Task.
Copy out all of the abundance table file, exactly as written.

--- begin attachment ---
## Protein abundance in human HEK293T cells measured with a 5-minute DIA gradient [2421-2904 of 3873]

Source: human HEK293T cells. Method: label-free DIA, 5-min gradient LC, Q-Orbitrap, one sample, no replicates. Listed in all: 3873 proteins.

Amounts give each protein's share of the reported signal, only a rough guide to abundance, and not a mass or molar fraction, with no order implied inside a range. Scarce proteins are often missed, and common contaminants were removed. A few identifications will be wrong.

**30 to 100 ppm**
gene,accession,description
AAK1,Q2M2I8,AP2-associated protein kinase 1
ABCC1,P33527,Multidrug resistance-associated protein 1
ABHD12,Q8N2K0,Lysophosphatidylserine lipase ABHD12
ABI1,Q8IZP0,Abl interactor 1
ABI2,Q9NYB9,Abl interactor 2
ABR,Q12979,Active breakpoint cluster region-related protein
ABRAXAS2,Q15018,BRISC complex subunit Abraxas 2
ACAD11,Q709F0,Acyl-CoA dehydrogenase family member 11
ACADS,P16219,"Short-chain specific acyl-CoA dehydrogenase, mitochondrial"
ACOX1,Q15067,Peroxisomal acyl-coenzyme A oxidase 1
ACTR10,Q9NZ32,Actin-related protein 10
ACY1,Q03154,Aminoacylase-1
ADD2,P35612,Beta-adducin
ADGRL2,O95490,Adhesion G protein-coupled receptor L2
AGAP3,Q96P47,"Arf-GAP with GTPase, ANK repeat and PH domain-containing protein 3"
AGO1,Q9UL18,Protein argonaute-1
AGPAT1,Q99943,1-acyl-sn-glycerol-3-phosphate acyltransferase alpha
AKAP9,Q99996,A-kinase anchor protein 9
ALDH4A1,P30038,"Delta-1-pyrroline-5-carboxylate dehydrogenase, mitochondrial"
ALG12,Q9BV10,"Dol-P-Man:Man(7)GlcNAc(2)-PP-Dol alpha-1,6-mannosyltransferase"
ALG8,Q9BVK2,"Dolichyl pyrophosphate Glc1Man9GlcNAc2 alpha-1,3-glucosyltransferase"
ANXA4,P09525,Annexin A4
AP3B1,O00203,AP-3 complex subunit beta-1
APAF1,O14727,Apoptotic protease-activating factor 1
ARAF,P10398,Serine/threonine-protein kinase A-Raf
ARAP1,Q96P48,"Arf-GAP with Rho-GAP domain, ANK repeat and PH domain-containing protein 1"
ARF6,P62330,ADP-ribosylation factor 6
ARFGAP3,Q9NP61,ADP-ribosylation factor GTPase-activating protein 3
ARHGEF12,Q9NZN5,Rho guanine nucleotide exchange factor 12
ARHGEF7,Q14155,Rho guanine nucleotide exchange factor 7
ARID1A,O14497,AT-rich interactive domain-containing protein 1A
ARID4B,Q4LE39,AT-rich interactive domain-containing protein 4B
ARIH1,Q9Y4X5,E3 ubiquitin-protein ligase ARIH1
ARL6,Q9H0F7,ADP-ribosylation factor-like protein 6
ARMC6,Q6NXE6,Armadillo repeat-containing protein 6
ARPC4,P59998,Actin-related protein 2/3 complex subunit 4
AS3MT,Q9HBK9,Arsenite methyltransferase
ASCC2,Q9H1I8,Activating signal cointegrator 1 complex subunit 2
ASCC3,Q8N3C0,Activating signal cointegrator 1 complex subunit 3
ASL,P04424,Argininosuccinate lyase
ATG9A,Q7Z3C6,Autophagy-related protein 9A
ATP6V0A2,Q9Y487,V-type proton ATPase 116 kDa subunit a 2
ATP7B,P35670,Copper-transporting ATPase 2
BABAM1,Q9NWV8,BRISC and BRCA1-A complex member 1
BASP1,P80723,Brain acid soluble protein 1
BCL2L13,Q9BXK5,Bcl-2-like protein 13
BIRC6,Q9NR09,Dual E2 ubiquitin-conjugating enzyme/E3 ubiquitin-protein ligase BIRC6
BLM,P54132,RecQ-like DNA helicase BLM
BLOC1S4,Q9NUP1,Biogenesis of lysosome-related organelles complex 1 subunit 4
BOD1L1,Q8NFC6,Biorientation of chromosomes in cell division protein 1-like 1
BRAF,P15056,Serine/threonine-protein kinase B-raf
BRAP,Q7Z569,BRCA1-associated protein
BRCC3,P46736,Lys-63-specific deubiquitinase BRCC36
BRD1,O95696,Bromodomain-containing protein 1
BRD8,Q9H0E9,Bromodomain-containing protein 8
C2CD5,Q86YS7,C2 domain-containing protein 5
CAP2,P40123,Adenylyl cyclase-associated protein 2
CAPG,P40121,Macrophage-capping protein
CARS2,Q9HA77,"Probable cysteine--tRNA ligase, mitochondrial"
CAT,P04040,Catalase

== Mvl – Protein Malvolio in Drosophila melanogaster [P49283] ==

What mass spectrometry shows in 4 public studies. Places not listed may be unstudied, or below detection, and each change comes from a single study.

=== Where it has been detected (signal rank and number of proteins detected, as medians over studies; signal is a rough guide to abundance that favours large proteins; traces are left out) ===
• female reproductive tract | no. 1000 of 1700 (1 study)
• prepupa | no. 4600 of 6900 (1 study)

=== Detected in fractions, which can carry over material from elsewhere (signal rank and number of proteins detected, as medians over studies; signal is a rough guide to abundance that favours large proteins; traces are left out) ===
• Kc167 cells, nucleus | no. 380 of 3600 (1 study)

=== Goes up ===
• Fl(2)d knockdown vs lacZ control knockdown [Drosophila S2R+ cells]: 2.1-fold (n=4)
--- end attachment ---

## Protein abundance in human HEK293T cells measured with a 5-minute DIA gradient [2421-2904 of 3873]

Source: human HEK293T cells. Method: label-free DIA, 5-min gradient LC, Q-Orbitrap, one sample, no replicates. Listed in all: 3873 proteins.

Amounts give each protein's share of the reported signal, only a rough guide to abundance, and not a mass or molar fraction, with no order implied inside a range. Scarce proteins are often missed, and common contaminants were removed. A few identifications will be wrong.

**30 to 100 ppm**
gene,accession,description
AAK1,Q2M2I8,AP2-associated protein kinase 1
ABCC1,P33527,Multidrug resistance-associated protein 1
ABHD12,Q8N2K0,Lysophosphatidylserine lipase ABHD12
ABI1,Q8IZP0,Abl interactor 1
ABI2,Q9NYB9,Abl interactor 2
ABR,Q12979,Active breakpoint cluster region-related protein
ABRAXAS2,Q15018,BRISC complex subunit Abraxas 2
ACAD11,Q709F0,Acyl-CoA dehydrogenase family member 11
ACADS,P16219,"Short-chain specific acyl-CoA dehydrogenase, mitochondrial"
ACOX1,Q15067,Peroxisomal acyl-coenzyme A oxidase 1
ACTR10,Q9NZ32,Actin-related protein 10
ACY1,Q03154,Aminoacylase-1
ADD2,P35612,Beta-adducin
ADGRL2,O95490,Adhesion G protein-coupled receptor L2
AGAP3,Q96P47,"Arf-GAP with GTPase, ANK repeat and PH domain-containing protein 3"
AGO1,Q9UL18,Protein argonaute-1
AGPAT1,Q99943,1-acyl-sn-glycerol-3-phosphate acyltransferase alpha
AKAP9,Q99996,A-kinase anchor protein 9
ALDH4A1,P30038,"Delta-1-pyrroline-5-carboxylate dehydrogenase, mitochondrial"
ALG12,Q9BV10,"Dol-P-Man:Man(7)GlcNAc(2)-PP-Dol alpha-1,6-mannosyltransferase"
ALG8,Q9BVK2,"Dolichyl pyrophosphate Glc1Man9GlcNAc2 alpha-1,3-glucosyltransferase"
ANXA4,P09525,Annexin A4
AP3B1,O00203,AP-3 complex subunit beta-1
APAF1,O14727,Apoptotic protease-activating factor 1
ARAF,P10398,Serine/threonine-protein kinase A-Raf
ARAP1,Q96P48,"Arf-GAP with Rho-GAP domain, ANK repeat and PH domain-containing protein 1"
ARF6,P62330,ADP-ribosylation factor 6
ARFGAP3,Q9NP61,ADP-ribosylation factor GTPase-activating protein 3
ARHGEF12,Q9NZN5,Rho guanine nucleotide exchange factor 12
ARHGEF7,Q14155,Rho guanine nucleotide exchange factor 7
ARID1A,O14497,AT-rich interactive domain-containing protein 1A
ARID4B,Q4LE39,AT-rich interactive domain-containing protein 4B
ARIH1,Q9Y4X5,E3 ubiquitin-protein ligase ARIH1
ARL6,Q9H0F7,ADP-ribosylation factor-like protein 6
ARMC6,Q6NXE6,Armadillo repeat-containing protein 6
ARPC4,P59998,Actin-related protein 2/3 complex subunit 4
AS3MT,Q9HBK9,Arsenite methyltransferase
ASCC2,Q9H1I8,Activating signal cointegrator 1 complex subunit 2
ASCC3,Q8N3C0,Activating signal cointegrator 1 complex subunit 3
ASL,P04424,Argininosuccinate lyase
ATG9A,Q7Z3C6,Autophagy-related protein 9A
ATP6V0A2,Q9Y487,V-type proton ATPase 116 kDa subunit a 2
ATP7B,P35670,Copper-transporting ATPase 2
BABAM1,Q9NWV8,BRISC and BRCA1-A complex member 1
BASP1,P80723,Brain acid soluble protein 1
BCL2L13,Q9BXK5,Bcl-2-like protein 13
BIRC6,Q9NR09,Dual E2 ubiquitin-conjugating enzyme/E3 ubiquitin-protein ligase BIRC6
BLM,P54132,RecQ-like DNA helicase BLM
BLOC1S4,Q9NUP1,Biogenesis of lysosome-related organelles complex 1 subunit 4
BOD1L1,Q8NFC6,Biorientation of chromosomes in cell division protein 1-like 1
BRAF,P15056,Serine/threonine-protein kinase B-raf
BRAP,Q7Z569,BRCA1-associated protein
BRCC3,P46736,Lys-63-specific deubiquitinase BRCC36
BRD1,O95696,Bromodomain-containing protein 1
BRD8,Q9H0E9,Bromodomain-containing protein 8
C2CD5,Q86YS7,C2 domain-containing protein 5
CAP2,P40123,Adenylyl cyclase-associated protein 2
CAPG,P40121,Macrophage-capping protein
CARS2,Q9HA77,"Probable cysteine--tRNA ligase, mitochondrial"
CAT,P04040,Catalase

== Mvl – Protein Malvolio in Drosophila melanogaster [P49283] ==

What mass spectrometry shows in 4 public studies. Places not listed may be unstudied, or below detection, and each change comes from a single study.

=== Where it has been detected (signal rank and number of proteins detected, as medians over studies; signal is a rough guide to abundance that favours large proteins; traces are left out) ===
• female reproductive tract | no. 1000 of 1700 (1 study)
• prepupa | no. 4600 of 6900 (1 study)

=== Detected in fractions, which can carry over material from elsewhere (signal rank and number of proteins detected, as medians over studies; signal is a rough guide to abundance that favours large proteins; traces are left out) ===
• Kc167 cells, nucleus | no. 380 of 3600 (1 study)

=== Goes up ===
• Fl(2)d knockdown vs lacZ control knockdown [Drosophila S2R+ cells]: 2.1-fold (n=4)